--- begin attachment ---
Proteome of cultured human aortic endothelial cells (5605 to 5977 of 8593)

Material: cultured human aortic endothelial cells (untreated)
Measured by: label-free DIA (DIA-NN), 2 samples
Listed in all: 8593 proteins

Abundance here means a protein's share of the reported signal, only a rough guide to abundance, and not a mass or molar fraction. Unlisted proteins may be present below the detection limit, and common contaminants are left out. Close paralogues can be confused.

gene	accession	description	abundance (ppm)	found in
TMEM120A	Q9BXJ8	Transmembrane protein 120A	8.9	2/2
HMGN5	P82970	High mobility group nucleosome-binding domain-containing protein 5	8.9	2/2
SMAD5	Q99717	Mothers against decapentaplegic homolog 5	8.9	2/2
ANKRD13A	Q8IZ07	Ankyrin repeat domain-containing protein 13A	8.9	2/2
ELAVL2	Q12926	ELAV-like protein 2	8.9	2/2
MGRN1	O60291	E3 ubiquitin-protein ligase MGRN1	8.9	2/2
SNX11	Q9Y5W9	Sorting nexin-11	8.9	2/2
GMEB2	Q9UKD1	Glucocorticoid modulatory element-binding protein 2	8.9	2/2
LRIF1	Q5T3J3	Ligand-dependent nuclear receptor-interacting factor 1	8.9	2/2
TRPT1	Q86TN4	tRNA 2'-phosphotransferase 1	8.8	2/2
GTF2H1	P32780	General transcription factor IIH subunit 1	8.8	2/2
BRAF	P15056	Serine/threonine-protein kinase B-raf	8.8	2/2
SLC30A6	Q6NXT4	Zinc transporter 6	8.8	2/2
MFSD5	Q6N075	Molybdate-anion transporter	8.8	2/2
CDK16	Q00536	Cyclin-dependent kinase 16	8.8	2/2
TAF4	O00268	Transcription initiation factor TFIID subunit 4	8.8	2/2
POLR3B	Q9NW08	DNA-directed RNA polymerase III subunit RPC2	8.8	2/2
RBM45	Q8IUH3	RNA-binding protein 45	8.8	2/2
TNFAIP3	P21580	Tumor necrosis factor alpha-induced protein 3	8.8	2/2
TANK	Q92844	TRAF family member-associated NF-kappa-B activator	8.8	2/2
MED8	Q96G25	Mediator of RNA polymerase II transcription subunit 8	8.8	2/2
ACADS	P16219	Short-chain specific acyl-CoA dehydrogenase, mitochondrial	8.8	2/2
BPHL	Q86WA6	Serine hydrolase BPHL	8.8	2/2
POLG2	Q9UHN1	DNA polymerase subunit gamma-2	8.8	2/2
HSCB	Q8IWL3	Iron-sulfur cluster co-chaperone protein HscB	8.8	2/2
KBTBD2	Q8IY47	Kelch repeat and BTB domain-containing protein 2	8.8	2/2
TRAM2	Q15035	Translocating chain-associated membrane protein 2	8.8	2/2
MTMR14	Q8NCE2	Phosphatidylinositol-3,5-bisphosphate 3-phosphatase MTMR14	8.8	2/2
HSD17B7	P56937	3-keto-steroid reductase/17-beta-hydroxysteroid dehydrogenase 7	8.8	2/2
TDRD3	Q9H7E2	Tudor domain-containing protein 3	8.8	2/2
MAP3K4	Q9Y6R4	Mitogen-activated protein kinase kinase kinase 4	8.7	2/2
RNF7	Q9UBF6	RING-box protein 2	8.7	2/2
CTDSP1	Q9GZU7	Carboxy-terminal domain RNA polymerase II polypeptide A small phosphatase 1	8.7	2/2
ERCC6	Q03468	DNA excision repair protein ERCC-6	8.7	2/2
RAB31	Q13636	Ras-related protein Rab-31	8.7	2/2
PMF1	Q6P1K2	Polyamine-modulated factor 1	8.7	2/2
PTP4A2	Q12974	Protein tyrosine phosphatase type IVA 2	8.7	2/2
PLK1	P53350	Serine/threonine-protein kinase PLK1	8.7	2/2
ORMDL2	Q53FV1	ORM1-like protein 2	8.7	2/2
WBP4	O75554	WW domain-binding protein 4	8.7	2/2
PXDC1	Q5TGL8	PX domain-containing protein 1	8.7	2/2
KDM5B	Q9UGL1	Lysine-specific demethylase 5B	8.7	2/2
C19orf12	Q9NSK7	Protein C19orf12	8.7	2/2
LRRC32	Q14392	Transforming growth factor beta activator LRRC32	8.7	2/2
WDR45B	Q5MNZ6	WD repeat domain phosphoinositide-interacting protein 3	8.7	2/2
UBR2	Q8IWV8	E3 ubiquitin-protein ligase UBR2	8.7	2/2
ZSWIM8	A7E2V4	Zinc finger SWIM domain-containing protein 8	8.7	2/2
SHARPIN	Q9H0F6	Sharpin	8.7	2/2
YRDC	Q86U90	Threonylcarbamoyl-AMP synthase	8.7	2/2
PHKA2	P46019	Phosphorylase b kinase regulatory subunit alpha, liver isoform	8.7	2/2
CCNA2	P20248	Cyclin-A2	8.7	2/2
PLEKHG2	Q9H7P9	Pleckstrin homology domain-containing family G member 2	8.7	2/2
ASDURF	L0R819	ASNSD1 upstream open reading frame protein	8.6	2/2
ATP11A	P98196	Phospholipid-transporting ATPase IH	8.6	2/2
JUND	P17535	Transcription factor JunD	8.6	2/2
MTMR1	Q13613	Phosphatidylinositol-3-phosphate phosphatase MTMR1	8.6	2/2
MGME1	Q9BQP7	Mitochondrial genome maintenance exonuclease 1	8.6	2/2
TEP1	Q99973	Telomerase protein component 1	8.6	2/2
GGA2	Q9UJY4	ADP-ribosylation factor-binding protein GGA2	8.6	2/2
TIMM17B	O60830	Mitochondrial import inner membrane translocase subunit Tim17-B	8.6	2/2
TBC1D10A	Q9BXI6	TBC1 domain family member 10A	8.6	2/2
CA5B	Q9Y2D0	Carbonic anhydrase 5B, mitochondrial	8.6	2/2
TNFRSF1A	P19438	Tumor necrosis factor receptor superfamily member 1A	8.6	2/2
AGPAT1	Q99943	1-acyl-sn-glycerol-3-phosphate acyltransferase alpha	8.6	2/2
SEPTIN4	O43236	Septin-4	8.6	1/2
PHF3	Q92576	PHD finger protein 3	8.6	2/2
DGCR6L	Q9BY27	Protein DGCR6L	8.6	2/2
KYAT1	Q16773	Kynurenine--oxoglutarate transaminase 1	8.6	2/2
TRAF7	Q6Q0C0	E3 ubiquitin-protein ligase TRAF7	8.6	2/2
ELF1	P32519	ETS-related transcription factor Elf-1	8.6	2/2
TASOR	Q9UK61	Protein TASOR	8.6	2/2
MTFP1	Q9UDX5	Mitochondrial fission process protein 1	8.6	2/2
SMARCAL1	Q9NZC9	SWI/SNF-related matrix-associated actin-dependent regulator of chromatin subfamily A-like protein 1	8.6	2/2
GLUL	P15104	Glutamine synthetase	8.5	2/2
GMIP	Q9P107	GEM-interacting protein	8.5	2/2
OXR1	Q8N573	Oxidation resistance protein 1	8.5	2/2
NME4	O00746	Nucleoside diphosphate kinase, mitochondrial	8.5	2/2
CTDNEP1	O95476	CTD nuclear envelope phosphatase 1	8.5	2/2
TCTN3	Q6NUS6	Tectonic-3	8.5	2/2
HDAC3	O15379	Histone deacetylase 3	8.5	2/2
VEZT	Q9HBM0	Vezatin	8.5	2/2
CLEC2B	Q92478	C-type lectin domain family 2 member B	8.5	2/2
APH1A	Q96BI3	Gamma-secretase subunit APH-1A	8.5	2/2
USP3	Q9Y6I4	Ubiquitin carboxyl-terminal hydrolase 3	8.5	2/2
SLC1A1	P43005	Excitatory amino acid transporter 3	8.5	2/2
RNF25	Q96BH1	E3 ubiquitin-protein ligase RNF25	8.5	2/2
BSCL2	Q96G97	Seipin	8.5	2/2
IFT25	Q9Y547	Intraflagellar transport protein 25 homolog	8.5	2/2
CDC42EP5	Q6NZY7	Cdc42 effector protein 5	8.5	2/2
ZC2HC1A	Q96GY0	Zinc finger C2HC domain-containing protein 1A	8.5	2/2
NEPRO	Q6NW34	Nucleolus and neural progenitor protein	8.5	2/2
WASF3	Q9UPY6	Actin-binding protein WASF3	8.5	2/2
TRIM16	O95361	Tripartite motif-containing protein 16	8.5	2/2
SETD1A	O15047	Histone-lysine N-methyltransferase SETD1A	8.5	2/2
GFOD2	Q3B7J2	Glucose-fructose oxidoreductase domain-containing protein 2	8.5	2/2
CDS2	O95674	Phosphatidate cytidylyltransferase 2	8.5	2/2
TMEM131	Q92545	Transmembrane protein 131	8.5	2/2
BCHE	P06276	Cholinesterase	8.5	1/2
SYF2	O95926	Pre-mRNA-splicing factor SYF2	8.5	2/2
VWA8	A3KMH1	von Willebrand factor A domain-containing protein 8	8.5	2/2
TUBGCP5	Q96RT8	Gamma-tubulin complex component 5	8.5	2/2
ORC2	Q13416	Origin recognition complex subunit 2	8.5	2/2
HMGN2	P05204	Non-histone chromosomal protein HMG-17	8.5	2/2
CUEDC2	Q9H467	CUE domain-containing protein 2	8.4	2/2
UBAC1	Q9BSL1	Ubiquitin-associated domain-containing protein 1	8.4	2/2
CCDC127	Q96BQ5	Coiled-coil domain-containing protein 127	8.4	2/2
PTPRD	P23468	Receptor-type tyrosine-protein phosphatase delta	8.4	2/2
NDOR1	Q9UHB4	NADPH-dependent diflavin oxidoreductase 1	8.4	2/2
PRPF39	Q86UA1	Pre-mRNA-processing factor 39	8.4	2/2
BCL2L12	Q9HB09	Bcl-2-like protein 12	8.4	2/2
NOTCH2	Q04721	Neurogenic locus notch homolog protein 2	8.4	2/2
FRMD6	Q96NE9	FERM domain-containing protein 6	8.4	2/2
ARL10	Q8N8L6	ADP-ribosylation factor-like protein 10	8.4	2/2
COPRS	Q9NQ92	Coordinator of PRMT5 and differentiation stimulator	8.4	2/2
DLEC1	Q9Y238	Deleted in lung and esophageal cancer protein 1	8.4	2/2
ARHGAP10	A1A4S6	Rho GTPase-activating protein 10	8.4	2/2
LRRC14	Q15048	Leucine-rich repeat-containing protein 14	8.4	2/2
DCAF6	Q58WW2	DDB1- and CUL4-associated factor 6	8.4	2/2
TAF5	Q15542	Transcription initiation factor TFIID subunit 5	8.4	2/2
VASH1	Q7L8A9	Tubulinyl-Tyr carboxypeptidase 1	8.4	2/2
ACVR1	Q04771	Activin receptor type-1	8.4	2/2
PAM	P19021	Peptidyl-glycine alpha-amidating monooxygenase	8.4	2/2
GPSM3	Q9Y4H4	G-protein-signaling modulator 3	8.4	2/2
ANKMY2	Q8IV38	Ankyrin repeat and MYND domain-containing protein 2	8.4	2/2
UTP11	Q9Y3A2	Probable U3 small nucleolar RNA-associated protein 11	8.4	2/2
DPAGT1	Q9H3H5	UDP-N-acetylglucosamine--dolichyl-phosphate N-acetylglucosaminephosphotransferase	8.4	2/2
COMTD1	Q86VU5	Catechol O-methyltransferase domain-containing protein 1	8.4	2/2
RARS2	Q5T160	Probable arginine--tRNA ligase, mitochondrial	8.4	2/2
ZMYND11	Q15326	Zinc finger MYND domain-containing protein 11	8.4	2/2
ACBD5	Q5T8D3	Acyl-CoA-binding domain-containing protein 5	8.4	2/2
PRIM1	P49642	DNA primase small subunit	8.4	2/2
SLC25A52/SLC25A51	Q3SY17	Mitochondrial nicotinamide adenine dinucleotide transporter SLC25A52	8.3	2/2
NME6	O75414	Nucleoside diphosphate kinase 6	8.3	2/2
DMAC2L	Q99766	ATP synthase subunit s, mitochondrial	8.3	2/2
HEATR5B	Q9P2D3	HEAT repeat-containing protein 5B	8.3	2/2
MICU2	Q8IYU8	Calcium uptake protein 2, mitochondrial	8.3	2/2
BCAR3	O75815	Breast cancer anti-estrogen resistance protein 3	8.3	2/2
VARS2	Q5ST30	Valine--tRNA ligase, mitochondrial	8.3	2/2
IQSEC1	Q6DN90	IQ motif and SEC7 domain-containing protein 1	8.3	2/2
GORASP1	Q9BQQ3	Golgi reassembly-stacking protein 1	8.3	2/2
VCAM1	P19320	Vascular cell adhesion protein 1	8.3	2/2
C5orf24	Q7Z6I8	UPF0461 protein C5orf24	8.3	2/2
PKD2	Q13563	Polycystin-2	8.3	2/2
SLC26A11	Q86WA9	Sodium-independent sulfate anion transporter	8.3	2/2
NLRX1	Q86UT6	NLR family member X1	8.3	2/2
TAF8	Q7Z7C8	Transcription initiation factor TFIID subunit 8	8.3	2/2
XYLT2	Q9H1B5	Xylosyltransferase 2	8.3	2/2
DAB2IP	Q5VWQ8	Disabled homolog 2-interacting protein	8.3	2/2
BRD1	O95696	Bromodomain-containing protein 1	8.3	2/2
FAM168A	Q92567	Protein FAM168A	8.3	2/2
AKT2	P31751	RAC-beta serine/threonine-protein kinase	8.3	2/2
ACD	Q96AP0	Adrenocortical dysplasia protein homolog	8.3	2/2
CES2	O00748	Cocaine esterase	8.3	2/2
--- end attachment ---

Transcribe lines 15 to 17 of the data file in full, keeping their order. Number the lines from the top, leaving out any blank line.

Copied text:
LRIF1	Q5T3J3	Ligand-dependent nuclear receptor-interacting factor 1	8.9	2/2
TRPT1	Q86TN4	tRNA 2'-phosphotransferase 1	8.8	2/2
GTF2H1	P32780	General transcription factor IIH subunit 1	8.8	2/2